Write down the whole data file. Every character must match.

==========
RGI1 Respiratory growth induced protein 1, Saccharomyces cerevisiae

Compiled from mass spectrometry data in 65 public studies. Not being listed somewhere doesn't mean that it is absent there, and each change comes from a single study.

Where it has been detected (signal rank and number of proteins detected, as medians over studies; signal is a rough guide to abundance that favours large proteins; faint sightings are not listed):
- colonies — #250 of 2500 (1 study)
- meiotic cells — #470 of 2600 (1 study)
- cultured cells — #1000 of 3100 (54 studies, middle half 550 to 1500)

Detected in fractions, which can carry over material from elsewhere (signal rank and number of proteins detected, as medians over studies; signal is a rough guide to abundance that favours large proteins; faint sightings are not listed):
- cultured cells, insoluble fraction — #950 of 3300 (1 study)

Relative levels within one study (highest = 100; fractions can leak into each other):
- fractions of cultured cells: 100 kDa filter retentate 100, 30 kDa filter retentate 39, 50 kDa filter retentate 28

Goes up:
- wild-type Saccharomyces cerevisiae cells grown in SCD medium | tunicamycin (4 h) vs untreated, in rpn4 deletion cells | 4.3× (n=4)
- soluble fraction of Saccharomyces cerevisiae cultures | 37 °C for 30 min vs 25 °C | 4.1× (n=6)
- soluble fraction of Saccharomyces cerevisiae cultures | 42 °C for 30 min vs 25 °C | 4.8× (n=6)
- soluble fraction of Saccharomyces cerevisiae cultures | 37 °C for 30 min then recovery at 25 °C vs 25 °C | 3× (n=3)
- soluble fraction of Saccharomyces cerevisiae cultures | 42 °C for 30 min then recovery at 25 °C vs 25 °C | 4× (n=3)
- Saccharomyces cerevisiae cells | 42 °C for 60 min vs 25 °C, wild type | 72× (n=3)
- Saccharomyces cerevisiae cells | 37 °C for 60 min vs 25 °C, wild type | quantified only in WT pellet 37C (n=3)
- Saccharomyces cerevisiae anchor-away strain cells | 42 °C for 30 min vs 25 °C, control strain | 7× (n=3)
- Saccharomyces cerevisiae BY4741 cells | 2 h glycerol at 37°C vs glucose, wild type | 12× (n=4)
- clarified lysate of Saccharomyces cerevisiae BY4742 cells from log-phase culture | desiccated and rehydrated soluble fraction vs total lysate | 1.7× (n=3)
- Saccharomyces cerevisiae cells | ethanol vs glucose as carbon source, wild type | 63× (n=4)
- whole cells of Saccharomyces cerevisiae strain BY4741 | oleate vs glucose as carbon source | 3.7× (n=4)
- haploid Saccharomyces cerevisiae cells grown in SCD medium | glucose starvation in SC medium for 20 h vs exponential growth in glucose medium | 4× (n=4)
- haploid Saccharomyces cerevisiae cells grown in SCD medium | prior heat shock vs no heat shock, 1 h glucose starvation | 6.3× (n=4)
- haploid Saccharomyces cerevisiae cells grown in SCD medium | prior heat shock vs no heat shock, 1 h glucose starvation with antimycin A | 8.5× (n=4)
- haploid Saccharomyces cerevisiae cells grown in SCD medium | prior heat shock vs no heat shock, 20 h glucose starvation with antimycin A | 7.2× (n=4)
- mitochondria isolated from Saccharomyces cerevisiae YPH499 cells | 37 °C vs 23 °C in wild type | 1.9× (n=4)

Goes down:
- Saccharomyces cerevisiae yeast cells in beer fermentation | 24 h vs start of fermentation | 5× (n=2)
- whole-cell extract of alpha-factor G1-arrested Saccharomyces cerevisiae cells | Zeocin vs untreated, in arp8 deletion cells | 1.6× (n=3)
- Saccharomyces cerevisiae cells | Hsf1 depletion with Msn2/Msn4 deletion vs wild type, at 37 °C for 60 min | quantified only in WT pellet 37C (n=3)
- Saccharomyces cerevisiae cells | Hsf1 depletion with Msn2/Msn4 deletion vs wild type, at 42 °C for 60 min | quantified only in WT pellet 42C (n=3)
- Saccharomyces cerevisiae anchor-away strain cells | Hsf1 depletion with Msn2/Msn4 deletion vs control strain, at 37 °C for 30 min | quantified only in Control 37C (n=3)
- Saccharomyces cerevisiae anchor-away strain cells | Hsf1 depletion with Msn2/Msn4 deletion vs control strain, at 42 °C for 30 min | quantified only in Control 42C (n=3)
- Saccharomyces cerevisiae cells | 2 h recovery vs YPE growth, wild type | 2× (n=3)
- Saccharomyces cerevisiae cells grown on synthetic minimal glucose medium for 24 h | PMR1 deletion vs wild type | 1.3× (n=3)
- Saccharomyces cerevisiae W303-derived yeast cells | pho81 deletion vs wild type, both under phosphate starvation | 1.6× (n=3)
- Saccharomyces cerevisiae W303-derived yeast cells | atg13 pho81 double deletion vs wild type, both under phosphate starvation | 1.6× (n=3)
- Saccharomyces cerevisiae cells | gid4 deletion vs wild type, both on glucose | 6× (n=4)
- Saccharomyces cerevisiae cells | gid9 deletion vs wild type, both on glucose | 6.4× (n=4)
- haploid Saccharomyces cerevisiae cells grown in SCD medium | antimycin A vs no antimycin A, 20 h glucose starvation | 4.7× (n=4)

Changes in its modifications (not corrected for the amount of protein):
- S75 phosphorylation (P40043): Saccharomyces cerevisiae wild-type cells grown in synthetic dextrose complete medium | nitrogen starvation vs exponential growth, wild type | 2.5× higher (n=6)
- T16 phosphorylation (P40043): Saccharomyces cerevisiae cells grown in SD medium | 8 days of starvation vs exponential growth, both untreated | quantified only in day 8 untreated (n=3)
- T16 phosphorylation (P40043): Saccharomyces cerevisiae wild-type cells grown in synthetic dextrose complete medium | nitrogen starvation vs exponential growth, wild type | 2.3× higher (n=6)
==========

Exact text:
RGI1 Respiratory growth induced protein 1, Saccharomyces cerevisiae

Compiled from mass spectrometry data in 65 public studies. Not being listed somewhere doesn't mean that it is absent there, and each change comes from a single study.

Where it has been detected (signal rank and number of proteins detected, as medians over studies; signal is a rough guide to abundance that favours large proteins; faint sightings are not listed):
- colonies — #250 of 2500 (1 study)
- meiotic cells — #470 of 2600 (1 study)
- cultured cells — #1000 of 3100 (54 studies, middle half 550 to 1500)

Detected in fractions, which can carry over material from elsewhere (signal rank and number of proteins detected, as medians over studies; signal is a rough guide to abundance that favours large proteins; faint sightings are not listed):
- cultured cells, insoluble fraction — #950 of 3300 (1 study)

Relative levels within one study (highest = 100; fractions can leak into each other):
- fractions of cultured cells: 100 kDa filter retentate 100, 30 kDa filter retentate 39, 50 kDa filter retentate 28

Goes up:
- wild-type Saccharomyces cerevisiae cells grown in SCD medium | tunicamycin (4 h) vs untreated, in rpn4 deletion cells | 4.3× (n=4)
- soluble fraction of Saccharomyces cerevisiae cultures | 37 °C for 30 min vs 25 °C | 4.1× (n=6)
- soluble fraction of Saccharomyces cerevisiae cultures | 42 °C for 30 min vs 25 °C | 4.8× (n=6)
- soluble fraction of Saccharomyces cerevisiae cultures | 37 °C for 30 min then recovery at 25 °C vs 25 °C | 3× (n=3)
- soluble fraction of Saccharomyces cerevisiae cultures | 42 °C for 30 min then recovery at 25 °C vs 25 °C | 4× (n=3)
- Saccharomyces cerevisiae cells | 42 °C for 60 min vs 25 °C, wild type | 72× (n=3)
- Saccharomyces cerevisiae cells | 37 °C for 60 min vs 25 °C, wild type | quantified only in WT pellet 37C (n=3)
- Saccharomyces cerevisiae anchor-away strain cells | 42 °C for 30 min vs 25 °C, control strain | 7× (n=3)
- Saccharomyces cerevisiae BY4741 cells | 2 h glycerol at 37°C vs glucose, wild type | 12× (n=4)
- clarified lysate of Saccharomyces cerevisiae BY4742 cells from log-phase culture | desiccated and rehydrated soluble fraction vs total lysate | 1.7× (n=3)
- Saccharomyces cerevisiae cells | ethanol vs glucose as carbon source, wild type | 63× (n=4)
- whole cells of Saccharomyces cerevisiae strain BY4741 | oleate vs glucose as carbon source | 3.7× (n=4)
- haploid Saccharomyces cerevisiae cells grown in SCD medium | glucose starvation in SC medium for 20 h vs exponential growth in glucose medium | 4× (n=4)
- haploid Saccharomyces cerevisiae cells grown in SCD medium | prior heat shock vs no heat shock, 1 h glucose starvation | 6.3× (n=4)
- haploid Saccharomyces cerevisiae cells grown in SCD medium | prior heat shock vs no heat shock, 1 h glucose starvation with antimycin A | 8.5× (n=4)
- haploid Saccharomyces cerevisiae cells grown in SCD medium | prior heat shock vs no heat shock, 20 h glucose starvation with antimycin A | 7.2× (n=4)
- mitochondria isolated from Saccharomyces cerevisiae YPH499 cells | 37 °C vs 23 °C in wild type | 1.9× (n=4)

Goes down:
- Saccharomyces cerevisiae yeast cells in beer fermentation | 24 h vs start of fermentation | 5× (n=2)
- whole-cell extract of alpha-factor G1-arrested Saccharomyces cerevisiae cells | Zeocin vs untreated, in arp8 deletion cells | 1.6× (n=3)
- Saccharomyces cerevisiae cells | Hsf1 depletion with Msn2/Msn4 deletion vs wild type, at 37 °C for 60 min | quantified only in WT pellet 37C (n=3)
- Saccharomyces cerevisiae cells | Hsf1 depletion with Msn2/Msn4 deletion vs wild type, at 42 °C for 60 min | quantified only in WT pellet 42C (n=3)
- Saccharomyces cerevisiae anchor-away strain cells | Hsf1 depletion with Msn2/Msn4 deletion vs control strain, at 37 °C for 30 min | quantified only in Control 37C (n=3)
- Saccharomyces cerevisiae anchor-away strain cells | Hsf1 depletion with Msn2/Msn4 deletion vs control strain, at 42 °C for 30 min | quantified only in Control 42C (n=3)
- Saccharomyces cerevisiae cells | 2 h recovery vs YPE growth, wild type | 2× (n=3)
- Saccharomyces cerevisiae cells grown on synthetic minimal glucose medium for 24 h | PMR1 deletion vs wild type | 1.3× (n=3)
- Saccharomyces cerevisiae W303-derived yeast cells | pho81 deletion vs wild type, both under phosphate starvation | 1.6× (n=3)
- Saccharomyces cerevisiae W303-derived yeast cells | atg13 pho81 double deletion vs wild type, both under phosphate starvation | 1.6× (n=3)
- Saccharomyces cerevisiae cells | gid4 deletion vs wild type, both on glucose | 6× (n=4)
- Saccharomyces cerevisiae cells | gid9 deletion vs wild type, both on glucose | 6.4× (n=4)
- haploid Saccharomyces cerevisiae cells grown in SCD medium | antimycin A vs no antimycin A, 20 h glucose starvation | 4.7× (n=4)

Changes in its modifications (not corrected for the amount of protein):
- S75 phosphorylation (P40043): Saccharomyces cerevisiae wild-type cells grown in synthetic dextrose complete medium | nitrogen starvation vs exponential growth, wild type | 2.5× higher (n=6)
- T16 phosphorylation (P40043): Saccharomyces cerevisiae cells grown in SD medium | 8 days of starvation vs exponential growth, both untreated | quantified only in day 8 untreated (n=3)
- T16 phosphorylation (P40043): Saccharomyces cerevisiae wild-type cells grown in synthetic dextrose complete medium | nitrogen starvation vs exponential growth, wild type | 2.3× higher (n=6)